The case for client services engineers
Why I love working in client services
Ben Bayard | July 28, 2015
With the large number of businesses currently hiring in the tech industry, choosing where you want to work is not an easy decision. After five years in the client service industry, I have noticed that many engineers tend to prefer product over client service organizations. Although engineering at a product company or being a dedicated developer at an organization is a great job, I would like to speak about why I love working for client services companies. These are not mutually exclusive ideas; you can do some of these things in other types of companies. They just might be done differently.
Experimenting with different technologies
One of the fun things about client services is that timelines for projects are relatively short. New projects start after a few months, which excites me because I can try out that new framework or paradigm on the front page of Hacker News last week. Being in client services allows engineers to use something new, see how it works, and get it to production as part of their development process. I’ve also used this as a way to give myself personal challenges (e.g., make this website without jQuery; build this app with 100% test coverage).
Working on shorter projects also lets you work with more people—and thus, more varied—teams. Often the teams for different clients are structured toward what the client needs, which means you’ll have the chance to work with new people with different specialties. Some people on the team may not want to work on an Angular or React project, but are extremely enticed by a Swift project coming down the pipeline.
In every project I have done there was a mix of new engineers and project managers. However, I have also had an engineer or two who would stick with me between projects. This leads to personal development and knowledge of different skill sets to best support your team and client needs.
Making things millions of people see from the ground up
Team sizes for client services projects are relatively small. While you have the ability to work with all the engineers at your company, typically a team for a project will be fewer than 10 engineers. This means that if you’re building a new site for a client, there are entire portions of the site you can show off as something that is truly created by you.
One of the reasons that I fell in love with software development was seeing an ad on BART that had a link to a website I had just made and launched. Most of those commuters probably thought of it no differently than any other commute, but I will never forget stopping strangers and excitedly pointing at an otherwise mundane advertisement just so they could see a website that I made.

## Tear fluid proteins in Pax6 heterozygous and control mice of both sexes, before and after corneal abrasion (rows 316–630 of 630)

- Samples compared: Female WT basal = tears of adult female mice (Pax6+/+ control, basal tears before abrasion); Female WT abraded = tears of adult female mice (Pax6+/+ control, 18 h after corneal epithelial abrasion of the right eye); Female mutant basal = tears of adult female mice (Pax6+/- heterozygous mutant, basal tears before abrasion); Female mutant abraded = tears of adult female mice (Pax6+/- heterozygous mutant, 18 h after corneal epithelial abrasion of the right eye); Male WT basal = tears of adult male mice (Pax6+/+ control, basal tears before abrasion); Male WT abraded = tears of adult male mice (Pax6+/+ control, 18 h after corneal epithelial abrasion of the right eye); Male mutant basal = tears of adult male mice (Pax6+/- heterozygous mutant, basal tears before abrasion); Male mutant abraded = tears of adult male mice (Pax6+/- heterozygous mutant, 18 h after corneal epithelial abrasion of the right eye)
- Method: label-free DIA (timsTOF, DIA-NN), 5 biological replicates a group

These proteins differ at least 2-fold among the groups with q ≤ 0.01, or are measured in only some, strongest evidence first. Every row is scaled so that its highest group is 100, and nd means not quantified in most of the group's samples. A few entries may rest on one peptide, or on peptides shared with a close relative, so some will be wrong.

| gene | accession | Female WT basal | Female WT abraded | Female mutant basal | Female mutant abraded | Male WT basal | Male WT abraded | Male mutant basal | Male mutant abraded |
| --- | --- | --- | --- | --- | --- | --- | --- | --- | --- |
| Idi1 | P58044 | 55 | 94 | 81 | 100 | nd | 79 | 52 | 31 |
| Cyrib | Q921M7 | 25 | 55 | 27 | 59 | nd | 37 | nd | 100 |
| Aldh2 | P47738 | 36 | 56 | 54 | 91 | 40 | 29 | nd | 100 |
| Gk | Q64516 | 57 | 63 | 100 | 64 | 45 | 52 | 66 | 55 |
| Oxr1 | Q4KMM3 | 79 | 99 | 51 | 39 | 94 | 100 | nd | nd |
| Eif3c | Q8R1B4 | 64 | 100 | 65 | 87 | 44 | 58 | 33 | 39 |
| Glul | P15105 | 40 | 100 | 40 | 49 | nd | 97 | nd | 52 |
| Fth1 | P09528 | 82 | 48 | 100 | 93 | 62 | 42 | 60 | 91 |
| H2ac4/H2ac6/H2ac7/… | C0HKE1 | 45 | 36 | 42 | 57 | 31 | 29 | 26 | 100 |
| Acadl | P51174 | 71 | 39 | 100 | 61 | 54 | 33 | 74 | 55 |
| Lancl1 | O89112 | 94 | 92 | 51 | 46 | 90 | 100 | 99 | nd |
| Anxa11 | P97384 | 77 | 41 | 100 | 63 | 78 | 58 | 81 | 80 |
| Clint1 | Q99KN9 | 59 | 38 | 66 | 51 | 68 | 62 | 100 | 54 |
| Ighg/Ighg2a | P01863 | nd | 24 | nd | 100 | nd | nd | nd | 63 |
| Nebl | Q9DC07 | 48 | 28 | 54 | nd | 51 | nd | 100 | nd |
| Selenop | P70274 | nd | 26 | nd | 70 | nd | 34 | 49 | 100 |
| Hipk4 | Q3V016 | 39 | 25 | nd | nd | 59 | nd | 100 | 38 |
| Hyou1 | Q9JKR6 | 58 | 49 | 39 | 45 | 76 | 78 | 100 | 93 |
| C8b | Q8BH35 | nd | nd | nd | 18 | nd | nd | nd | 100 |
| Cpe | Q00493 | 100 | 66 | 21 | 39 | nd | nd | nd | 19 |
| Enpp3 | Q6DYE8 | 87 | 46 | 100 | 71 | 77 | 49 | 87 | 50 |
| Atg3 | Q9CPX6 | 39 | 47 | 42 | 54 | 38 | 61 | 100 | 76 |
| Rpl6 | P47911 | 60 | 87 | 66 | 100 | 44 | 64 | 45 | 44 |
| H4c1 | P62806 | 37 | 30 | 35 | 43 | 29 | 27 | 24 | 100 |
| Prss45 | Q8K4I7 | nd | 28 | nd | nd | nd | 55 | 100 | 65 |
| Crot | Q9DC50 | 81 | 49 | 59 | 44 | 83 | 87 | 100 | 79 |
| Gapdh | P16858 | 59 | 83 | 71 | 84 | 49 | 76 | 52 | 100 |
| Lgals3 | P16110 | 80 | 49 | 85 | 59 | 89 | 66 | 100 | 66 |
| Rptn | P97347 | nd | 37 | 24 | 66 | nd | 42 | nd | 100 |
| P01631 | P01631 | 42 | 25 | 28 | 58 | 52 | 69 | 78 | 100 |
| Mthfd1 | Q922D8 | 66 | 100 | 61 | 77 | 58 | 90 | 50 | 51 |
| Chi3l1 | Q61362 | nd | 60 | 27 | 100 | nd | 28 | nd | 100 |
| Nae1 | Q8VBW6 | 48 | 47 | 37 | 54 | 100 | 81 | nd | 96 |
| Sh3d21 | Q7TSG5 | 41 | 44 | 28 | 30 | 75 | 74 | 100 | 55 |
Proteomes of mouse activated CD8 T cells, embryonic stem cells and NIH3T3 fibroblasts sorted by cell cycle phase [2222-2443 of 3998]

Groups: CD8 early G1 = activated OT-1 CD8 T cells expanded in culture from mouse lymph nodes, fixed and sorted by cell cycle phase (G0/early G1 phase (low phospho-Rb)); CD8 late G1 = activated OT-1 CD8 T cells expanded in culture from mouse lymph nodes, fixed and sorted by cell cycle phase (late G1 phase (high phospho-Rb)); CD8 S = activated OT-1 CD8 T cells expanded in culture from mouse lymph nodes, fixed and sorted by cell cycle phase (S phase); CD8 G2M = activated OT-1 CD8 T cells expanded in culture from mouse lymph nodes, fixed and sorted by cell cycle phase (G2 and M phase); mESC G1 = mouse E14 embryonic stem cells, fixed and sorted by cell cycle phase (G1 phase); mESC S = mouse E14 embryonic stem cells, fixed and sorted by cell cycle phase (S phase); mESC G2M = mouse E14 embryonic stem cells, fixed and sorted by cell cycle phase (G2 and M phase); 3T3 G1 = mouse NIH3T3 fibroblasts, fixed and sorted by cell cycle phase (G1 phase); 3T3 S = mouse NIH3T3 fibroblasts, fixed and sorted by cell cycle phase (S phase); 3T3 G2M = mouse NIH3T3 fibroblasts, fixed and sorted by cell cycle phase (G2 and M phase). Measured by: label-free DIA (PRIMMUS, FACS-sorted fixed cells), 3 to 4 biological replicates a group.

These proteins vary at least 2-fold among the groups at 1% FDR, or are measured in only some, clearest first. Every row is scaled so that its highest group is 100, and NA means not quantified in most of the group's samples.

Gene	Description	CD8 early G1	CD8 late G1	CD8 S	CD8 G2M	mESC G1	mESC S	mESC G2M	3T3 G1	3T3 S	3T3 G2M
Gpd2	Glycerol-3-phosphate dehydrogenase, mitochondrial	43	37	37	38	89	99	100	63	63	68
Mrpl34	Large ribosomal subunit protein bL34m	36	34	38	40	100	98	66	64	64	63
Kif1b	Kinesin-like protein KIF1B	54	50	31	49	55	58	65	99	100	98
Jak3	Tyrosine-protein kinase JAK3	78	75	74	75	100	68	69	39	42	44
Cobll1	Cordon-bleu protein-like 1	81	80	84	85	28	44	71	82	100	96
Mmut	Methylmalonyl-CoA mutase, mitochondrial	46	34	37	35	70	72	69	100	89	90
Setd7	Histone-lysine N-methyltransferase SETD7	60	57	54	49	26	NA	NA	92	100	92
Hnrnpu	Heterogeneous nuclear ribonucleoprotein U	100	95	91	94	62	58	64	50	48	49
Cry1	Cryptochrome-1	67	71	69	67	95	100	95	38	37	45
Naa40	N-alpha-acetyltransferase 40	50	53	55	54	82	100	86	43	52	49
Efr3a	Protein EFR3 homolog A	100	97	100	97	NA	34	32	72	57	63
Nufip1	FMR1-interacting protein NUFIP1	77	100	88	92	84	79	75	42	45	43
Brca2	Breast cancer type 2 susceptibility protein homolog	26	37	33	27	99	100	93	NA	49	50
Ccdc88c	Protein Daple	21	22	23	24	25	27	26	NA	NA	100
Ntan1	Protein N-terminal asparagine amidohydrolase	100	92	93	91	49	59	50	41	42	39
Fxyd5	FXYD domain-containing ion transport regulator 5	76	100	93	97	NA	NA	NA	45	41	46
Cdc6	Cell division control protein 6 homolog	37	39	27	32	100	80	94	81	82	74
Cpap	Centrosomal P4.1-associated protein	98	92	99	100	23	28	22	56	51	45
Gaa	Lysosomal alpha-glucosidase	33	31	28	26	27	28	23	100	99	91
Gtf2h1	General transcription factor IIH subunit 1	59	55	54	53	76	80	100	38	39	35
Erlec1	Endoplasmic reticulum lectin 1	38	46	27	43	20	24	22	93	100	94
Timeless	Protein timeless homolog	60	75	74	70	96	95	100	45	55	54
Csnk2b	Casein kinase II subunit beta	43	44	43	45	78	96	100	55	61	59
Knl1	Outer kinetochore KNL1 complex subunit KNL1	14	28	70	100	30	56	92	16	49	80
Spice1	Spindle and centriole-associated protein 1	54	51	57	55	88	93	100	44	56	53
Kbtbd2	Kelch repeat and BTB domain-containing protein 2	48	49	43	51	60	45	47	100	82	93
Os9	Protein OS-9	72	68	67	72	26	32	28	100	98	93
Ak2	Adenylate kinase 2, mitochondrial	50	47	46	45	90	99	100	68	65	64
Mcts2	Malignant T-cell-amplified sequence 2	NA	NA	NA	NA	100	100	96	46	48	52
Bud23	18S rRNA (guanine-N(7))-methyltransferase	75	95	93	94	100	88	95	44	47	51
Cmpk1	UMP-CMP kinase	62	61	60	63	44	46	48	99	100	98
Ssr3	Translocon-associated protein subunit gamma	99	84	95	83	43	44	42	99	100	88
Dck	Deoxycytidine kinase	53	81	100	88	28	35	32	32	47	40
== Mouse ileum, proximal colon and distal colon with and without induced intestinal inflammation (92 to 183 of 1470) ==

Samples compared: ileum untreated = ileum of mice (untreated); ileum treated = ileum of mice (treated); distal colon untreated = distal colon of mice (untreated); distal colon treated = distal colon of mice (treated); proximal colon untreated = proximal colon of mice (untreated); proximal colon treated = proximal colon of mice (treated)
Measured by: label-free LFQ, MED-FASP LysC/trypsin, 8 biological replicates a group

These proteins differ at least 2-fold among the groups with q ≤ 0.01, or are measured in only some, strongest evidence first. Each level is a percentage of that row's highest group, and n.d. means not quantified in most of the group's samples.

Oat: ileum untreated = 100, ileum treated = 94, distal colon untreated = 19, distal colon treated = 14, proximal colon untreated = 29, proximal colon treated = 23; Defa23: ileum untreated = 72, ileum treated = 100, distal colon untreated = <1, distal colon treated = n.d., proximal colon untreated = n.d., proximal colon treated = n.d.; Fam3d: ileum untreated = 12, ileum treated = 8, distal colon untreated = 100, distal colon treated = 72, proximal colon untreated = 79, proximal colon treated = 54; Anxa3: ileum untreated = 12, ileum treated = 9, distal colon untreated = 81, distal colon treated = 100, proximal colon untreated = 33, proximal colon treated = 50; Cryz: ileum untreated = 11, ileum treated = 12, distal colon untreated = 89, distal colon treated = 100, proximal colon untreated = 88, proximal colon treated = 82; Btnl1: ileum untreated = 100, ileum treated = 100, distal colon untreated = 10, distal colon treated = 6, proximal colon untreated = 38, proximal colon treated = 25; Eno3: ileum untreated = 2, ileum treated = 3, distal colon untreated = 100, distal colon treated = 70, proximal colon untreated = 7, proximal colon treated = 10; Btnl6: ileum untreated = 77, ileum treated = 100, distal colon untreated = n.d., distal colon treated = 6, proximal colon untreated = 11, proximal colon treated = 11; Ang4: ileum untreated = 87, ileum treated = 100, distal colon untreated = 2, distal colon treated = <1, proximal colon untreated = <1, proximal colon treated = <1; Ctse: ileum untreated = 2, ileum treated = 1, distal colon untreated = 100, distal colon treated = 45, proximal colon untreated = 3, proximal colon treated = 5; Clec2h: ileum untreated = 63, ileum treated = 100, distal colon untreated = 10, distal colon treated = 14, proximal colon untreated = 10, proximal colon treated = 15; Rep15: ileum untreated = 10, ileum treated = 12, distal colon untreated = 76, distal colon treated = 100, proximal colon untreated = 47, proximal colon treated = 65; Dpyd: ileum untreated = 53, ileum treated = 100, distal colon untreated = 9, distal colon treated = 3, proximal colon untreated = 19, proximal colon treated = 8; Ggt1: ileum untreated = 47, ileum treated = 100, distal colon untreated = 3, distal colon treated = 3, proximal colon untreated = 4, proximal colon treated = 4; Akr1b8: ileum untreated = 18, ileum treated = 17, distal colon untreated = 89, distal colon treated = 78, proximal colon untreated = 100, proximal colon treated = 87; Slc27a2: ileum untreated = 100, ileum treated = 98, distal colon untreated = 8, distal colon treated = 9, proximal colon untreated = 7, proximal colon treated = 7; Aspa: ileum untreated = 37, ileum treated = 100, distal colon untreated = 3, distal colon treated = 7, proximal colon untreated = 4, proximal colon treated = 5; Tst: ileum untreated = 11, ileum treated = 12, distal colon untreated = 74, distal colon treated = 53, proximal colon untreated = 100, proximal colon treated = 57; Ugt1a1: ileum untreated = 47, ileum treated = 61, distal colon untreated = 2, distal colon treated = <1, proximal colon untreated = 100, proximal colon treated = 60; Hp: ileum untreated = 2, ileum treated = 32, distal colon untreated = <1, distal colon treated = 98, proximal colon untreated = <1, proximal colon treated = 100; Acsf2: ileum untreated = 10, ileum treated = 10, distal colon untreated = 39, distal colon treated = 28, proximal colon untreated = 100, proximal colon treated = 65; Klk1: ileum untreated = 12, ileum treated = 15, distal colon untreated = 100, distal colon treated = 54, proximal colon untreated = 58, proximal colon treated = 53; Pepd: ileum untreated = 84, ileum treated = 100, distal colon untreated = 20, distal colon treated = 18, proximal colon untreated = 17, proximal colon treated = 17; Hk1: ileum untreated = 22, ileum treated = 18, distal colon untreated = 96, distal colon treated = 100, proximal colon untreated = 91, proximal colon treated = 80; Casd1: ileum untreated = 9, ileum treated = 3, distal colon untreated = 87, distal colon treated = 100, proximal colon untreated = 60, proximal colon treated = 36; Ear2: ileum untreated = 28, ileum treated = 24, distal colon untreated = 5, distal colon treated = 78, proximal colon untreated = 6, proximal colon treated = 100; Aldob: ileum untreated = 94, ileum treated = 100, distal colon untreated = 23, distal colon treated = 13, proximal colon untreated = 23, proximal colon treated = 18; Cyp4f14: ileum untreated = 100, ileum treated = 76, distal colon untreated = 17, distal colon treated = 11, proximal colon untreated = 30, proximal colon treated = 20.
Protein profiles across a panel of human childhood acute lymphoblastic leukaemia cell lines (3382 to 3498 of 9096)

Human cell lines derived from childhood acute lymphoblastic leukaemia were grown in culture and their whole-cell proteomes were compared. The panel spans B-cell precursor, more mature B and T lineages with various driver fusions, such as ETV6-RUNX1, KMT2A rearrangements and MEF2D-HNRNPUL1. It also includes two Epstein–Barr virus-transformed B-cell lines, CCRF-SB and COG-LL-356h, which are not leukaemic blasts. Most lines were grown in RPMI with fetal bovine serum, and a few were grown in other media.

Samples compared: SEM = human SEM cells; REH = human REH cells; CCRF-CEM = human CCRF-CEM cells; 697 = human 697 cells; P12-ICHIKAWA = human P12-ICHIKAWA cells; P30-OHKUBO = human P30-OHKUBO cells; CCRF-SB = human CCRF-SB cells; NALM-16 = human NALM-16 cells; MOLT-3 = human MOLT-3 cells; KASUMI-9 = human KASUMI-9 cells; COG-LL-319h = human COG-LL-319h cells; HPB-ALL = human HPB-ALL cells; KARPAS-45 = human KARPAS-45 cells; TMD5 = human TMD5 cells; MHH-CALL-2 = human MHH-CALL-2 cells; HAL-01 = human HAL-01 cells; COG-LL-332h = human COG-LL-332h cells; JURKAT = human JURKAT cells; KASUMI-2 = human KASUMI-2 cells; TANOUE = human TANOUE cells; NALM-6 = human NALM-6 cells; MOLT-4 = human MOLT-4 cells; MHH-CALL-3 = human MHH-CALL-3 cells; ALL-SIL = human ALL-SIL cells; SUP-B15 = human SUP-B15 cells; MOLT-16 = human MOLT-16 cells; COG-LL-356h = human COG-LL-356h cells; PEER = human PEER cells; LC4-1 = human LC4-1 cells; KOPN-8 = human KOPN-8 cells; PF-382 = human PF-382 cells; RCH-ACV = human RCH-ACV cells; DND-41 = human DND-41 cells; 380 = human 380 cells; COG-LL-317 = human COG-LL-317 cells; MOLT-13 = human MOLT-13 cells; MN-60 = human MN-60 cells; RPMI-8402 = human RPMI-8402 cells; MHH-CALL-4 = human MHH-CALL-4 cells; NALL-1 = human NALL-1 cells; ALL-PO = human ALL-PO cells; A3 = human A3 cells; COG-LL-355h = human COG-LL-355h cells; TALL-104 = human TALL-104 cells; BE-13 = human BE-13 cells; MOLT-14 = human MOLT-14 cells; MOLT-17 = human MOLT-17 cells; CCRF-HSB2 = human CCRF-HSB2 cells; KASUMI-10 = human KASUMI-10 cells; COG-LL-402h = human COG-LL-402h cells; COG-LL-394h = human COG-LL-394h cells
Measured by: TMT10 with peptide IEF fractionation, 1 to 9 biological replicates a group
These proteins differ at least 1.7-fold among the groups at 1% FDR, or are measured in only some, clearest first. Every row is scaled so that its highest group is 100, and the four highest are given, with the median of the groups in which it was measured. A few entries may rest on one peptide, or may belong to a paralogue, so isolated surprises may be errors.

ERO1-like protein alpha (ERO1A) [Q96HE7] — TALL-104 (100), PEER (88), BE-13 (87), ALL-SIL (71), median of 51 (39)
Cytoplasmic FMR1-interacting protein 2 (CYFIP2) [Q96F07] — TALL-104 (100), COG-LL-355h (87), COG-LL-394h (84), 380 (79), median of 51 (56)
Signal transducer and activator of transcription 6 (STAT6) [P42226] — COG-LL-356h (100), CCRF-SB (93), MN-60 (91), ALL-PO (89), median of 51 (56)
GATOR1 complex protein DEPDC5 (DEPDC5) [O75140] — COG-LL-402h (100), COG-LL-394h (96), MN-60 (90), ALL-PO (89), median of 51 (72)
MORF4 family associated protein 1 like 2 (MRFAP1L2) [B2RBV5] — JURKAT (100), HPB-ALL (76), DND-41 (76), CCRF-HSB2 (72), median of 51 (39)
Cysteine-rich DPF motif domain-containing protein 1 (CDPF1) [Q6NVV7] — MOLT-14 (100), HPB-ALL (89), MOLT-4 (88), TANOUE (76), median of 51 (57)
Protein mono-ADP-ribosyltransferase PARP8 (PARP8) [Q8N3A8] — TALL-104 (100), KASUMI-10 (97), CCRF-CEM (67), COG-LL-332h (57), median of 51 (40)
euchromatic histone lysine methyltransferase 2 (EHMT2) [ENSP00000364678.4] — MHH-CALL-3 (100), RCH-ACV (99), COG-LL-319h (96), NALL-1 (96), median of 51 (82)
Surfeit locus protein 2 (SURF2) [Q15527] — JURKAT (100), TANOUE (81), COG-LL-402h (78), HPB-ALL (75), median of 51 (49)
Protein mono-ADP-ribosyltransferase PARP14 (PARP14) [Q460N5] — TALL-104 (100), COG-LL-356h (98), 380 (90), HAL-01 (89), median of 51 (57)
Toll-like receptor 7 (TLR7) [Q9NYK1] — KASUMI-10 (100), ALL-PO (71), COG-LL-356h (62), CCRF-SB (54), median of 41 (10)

This is one of those experiences that client services enables you to have: creating a diverse portfolio means that much more of the world has seen work that exists because of you. Often on a new project, you have no stack, no tests, and a clean slate to begin. As a client services engineer the websites and apps we make often didn’t exist, in an appreciable way, until we made it.
Learning to solve problems efficiently
One of the challenges in client services is balancing the understanding of the customer’s stack and accomplishing your engineering goals. At first it might seem overwhelming, but over time and with more projects, this becomes easier. With more experience, engineering decisions start to become more natural, even when in uncomfortable or new areas. I learned quickly that the most important thing in client services is to never stop learning or wanting to learn. While true of other organizations, in client services expertise in several areas is required and getting there takes diligence and a consistent desire to learn.
Living and working with what you love
I love programming because I love learning new things and I love making new things. Most of all, I love that each and every day I get to come in to the office and share the things that I love with other people who are just as passionate about these things as I am.
“Your work is going to fill a large part of your life, and the only way to be truly satisfied is to do what you believe is great work. And the only way to do great work is to love what you do. If you haven't found it yet, keep looking. Don't settle. As with all matters of the heart, you'll know when you find it.”
Your job is a place where you will spend at least a third of your day and it is important to look critically at what you want out of it. Every person, manager, and office is different and there are many more things to consider over client services or product. I hope, however, that if you are looking for a job and a client services position comes around, some of the things I have mentioned here will stick with you.